Which One of These Guys Is College Basketball's Player of the Year?

Thus far, it's been a race without a clear frontrunner.

banner RT NCAA POA.jpg

Every week, our panel of sports fans discusses a topic of the moment. For today's conversation, Hampton Stevens (writer, ESPN and The Atlantic), Jake Simpson (writer, The Atlantic), and Patrick Hruby (writer, Sports on Earth and The Atlantic) try to pick this year's best college basketball player.

Hey guys,

The Ravens rule the NFL. The Heat are clearly the NBA's best team. The Chicago Blackhawks are the NHL's top dogs, and could end up mentioned along with the '72 Dolphins and '95 Chicago Bulls as best teams of all time. The Royals are baseball's best—in Spring Training anyway, having won their first 10 straight.

Sometimes, though, there's a muddle at the top. Like in the 2012 college hoops season. Last year Kentucky was clearly best of show, and star Anthony Davis obviously the best college player. In 2013, the best team, well, that seems to change from week to week. So does the race for best player.

Creighton's Doug McDermott and Victor Oladipo of Indiana tops most POY lists. Not mine, though. As a member of the Jayhawk faithful, I'd always rather see the Naismith trophy go to a player whose home games are on Naismith Court.

Any other year, that would be Jeff Withey. The nearly-seven-foot senior has become a surprisingly threat to score in the low-post. Withey even makes defense fun to watch with picture-perfect, record-breaking shot-block technique. He's a legit lottery pick.

For player of the year, though, he's overshadowed by Ben McLemore. Just a red-shirt freshman, McLemore might be the best athlete in a generation to play for KU. He's certainly the best shooting guard.

The obvious comparison to McLemore is Paul Pierce, the KU alum and Celtics legend. Both players are stealthy slashers and deadly shooters with a silky, minimalist stroke. As a kid, McLemore even went to Pierce's basketball camp.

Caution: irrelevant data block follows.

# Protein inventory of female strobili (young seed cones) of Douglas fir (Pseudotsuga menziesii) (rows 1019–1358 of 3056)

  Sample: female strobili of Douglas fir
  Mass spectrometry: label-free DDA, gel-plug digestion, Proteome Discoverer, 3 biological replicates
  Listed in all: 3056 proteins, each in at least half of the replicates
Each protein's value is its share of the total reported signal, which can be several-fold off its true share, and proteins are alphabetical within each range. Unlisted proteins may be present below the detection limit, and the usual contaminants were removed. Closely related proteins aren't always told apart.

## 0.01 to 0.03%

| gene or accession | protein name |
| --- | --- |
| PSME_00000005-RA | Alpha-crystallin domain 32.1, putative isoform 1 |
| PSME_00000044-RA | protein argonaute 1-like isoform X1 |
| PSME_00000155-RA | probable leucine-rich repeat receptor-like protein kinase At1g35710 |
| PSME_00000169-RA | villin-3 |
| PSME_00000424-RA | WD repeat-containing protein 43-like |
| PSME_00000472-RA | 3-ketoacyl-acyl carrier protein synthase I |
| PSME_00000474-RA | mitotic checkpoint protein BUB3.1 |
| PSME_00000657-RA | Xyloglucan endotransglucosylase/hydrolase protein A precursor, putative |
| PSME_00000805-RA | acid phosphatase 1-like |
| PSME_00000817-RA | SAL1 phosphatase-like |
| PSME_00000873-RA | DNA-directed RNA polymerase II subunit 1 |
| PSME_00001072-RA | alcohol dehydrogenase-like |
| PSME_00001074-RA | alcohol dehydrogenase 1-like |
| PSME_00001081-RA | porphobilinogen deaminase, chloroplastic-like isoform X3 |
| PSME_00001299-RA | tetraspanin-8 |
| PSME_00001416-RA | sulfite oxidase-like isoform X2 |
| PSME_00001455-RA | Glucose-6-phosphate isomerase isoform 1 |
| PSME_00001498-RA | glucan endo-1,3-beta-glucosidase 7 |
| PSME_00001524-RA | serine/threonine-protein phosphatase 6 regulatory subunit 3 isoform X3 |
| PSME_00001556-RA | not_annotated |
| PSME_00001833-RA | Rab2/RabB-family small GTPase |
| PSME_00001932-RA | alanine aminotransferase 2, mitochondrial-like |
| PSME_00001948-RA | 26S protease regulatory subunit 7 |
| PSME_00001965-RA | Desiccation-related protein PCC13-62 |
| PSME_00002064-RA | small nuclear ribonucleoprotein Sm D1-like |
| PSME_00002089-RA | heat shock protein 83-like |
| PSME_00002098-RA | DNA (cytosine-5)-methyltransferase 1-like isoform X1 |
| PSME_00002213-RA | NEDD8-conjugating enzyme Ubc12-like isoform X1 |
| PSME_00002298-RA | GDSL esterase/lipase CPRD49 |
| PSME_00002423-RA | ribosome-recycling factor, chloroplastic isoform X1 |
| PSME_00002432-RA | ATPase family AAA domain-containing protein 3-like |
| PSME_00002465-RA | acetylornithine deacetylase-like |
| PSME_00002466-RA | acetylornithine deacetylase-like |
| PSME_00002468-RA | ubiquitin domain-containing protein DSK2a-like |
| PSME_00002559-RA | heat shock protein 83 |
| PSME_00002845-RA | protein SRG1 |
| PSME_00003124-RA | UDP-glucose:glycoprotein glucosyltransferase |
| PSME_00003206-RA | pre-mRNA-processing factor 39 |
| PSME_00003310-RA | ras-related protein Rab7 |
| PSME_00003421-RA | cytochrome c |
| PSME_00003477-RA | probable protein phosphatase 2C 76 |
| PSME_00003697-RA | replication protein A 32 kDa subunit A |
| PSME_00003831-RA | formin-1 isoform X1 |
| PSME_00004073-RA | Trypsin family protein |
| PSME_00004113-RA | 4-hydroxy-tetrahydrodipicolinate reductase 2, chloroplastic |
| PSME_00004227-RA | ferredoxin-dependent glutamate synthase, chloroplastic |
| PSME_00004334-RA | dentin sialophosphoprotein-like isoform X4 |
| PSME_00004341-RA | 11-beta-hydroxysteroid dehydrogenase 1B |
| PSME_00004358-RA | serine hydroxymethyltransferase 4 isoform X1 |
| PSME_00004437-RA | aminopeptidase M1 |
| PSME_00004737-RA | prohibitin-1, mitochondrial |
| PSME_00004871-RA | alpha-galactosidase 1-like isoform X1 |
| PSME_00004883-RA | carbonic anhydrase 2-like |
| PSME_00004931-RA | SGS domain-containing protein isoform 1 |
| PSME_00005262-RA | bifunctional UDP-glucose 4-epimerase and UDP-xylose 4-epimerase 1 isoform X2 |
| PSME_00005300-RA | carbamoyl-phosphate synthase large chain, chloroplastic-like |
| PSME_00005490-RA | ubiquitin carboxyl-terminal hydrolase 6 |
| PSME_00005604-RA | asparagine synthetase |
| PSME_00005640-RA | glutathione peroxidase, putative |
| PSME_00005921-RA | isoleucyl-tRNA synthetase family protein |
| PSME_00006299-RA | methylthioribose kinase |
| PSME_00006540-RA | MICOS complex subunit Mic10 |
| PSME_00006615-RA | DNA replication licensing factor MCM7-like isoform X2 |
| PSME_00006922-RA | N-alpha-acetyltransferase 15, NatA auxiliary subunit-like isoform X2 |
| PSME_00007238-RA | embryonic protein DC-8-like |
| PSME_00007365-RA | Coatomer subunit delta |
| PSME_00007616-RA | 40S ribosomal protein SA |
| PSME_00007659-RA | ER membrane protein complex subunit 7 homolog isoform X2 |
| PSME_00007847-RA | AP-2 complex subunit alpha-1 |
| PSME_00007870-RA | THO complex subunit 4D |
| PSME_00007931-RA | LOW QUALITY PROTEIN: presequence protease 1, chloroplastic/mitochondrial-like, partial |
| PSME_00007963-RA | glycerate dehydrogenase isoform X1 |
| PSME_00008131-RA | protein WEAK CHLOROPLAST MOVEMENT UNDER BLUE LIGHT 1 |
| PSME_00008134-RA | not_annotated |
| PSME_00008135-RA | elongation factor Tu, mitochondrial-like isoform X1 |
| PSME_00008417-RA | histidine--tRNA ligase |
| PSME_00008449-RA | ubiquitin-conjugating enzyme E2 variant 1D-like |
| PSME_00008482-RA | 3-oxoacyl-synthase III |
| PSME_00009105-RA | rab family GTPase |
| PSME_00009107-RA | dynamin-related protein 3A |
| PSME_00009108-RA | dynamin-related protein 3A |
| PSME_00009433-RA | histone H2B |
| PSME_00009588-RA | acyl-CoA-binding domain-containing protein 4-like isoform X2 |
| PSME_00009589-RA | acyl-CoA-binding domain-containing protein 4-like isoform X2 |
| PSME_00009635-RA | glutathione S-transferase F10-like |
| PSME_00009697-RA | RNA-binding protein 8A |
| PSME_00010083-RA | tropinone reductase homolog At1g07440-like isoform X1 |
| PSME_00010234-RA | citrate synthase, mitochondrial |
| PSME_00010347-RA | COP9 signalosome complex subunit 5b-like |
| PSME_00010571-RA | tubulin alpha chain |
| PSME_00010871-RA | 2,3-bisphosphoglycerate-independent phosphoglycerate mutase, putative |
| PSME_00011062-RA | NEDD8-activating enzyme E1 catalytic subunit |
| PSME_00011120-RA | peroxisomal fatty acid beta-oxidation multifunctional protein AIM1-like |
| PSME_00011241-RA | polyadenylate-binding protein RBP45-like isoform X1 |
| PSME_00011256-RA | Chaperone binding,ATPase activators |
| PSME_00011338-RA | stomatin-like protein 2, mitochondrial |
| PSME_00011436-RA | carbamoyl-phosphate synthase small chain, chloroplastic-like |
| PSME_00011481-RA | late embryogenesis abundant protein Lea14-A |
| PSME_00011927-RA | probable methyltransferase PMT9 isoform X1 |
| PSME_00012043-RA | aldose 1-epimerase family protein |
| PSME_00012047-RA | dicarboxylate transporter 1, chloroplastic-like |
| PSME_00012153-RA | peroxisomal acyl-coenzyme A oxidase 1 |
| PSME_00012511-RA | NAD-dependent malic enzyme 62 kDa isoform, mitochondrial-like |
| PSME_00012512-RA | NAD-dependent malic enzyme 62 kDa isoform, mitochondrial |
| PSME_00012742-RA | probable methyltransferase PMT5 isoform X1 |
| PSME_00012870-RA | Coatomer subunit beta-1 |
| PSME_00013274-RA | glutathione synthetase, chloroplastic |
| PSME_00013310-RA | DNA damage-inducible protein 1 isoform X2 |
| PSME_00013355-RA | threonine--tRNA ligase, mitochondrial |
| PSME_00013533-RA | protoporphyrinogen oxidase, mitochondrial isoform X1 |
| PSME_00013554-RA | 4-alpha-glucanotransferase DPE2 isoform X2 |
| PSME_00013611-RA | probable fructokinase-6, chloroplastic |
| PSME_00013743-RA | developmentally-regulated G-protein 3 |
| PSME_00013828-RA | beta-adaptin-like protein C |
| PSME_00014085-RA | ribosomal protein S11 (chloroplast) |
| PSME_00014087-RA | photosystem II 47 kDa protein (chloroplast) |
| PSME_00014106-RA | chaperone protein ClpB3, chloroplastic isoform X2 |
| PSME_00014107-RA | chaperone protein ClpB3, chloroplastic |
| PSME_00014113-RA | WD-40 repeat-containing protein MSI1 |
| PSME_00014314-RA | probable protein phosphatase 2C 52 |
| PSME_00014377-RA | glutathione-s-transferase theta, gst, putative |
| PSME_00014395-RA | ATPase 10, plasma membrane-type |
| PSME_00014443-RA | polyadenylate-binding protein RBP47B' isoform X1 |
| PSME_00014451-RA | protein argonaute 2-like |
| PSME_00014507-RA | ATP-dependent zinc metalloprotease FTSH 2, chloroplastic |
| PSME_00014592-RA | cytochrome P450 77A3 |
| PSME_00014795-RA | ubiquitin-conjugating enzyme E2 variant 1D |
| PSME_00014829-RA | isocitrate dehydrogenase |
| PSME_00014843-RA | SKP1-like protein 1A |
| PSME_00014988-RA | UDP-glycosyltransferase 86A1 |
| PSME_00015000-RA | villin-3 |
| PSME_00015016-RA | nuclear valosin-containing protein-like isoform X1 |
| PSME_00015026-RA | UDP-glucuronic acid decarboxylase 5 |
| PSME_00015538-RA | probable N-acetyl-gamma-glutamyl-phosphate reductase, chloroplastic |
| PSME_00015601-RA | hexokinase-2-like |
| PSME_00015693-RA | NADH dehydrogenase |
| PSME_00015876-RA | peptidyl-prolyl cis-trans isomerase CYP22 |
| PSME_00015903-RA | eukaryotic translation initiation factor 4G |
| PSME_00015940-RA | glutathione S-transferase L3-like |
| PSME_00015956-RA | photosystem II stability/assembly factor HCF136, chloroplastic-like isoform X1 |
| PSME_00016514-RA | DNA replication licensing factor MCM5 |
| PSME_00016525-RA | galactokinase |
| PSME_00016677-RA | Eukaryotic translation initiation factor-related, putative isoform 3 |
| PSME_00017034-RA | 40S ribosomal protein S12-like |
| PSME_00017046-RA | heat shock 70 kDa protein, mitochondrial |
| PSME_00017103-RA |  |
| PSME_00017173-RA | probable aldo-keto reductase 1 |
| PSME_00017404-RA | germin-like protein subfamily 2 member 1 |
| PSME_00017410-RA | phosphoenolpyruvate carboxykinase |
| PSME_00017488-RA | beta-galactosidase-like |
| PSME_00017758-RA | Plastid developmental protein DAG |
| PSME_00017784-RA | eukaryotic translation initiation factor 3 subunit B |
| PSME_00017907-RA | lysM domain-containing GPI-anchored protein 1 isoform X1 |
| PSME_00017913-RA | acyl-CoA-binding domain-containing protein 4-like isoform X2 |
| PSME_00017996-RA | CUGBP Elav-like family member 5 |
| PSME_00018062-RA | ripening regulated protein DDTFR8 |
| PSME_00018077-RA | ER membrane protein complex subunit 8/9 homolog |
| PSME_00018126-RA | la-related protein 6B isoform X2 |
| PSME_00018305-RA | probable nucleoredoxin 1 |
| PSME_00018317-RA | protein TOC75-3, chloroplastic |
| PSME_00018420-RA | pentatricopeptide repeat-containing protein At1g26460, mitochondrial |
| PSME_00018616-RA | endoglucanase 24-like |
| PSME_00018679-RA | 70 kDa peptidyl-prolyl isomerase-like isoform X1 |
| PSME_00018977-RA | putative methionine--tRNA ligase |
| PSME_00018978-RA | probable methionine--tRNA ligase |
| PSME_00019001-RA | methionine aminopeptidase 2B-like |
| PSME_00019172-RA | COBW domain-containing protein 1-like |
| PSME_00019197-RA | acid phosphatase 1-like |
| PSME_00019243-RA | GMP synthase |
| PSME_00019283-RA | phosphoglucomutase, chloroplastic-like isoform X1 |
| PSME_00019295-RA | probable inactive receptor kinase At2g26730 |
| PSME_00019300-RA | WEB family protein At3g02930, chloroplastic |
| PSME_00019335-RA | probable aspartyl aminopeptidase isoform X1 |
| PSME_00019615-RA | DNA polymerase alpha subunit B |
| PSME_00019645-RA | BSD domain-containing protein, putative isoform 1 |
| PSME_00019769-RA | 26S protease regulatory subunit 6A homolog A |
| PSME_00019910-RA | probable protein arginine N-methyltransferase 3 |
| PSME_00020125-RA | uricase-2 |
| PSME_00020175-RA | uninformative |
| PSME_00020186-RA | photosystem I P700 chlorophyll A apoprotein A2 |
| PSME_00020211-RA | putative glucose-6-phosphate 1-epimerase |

Ben, though, can jump higher now than Pierce could when he left KU after his junior season. Pierce certainly never had the flair and ferocity around the bucket that Ben does. In that, and in his number 23, it's clear that Ben's game—right down to the "Air McLemore" nickname—is built on emulating Michael Jordan.

He's not done a half-bad job of it, either. The player-of-the-year race was over last weekend when McLemore had a performance--hyperbole or not--that has to be called Jordan-esque.

In a romp over West Virginia, Ben scored 36, and he did it virtually every way that it's possible for a player to score. He hit cold-blooded midrange jumpers. He dunked from the baseline off set plays. He dunked from the free-throw line on the fast-break. He hit three-pointers from everywhere, including a falling-backwards-off-one-foot buzzer-beater from two steps beyond the arc. It was ruthless. Late in the game, McLemore floated sideways at the top of the key, squared and dropped a 15-footer on a play so Jordandish you could almost hear Craig Ehlo cry.

Guys, to me it's obvious. Ben McLemore is most talented player in the college game. One-and-done or not, he's plainly player of the year. Care to disagree?


Presented by

Sports Roundtable

Patrick Hruby, Jake Simpson, and Hampton Stevens 

Join the Discussion

After you comment, click Post. If you’re not already logged in you will be asked to log in or register with Disqus.

Please note that The Atlantic's account system is separate from our commenting system. To log in or register with The Atlantic, use the Sign In button at the top of every page.

blog comments powered by Disqus


Confessions of Moms Around the World

A global look at the hardest and best job ever


A Stop-Motion Tour of New York City

A filmmaker animated hundreds of still photographs to create this Big Apple flip book


The Absurd Psychology of Restaurant Menus

Would people eat healthier if celery was called "cool celery?"


This Japanese Inn Has Been Open for 1,300 Years

It's one of the oldest family businesses in the world.

More in Entertainment

Just In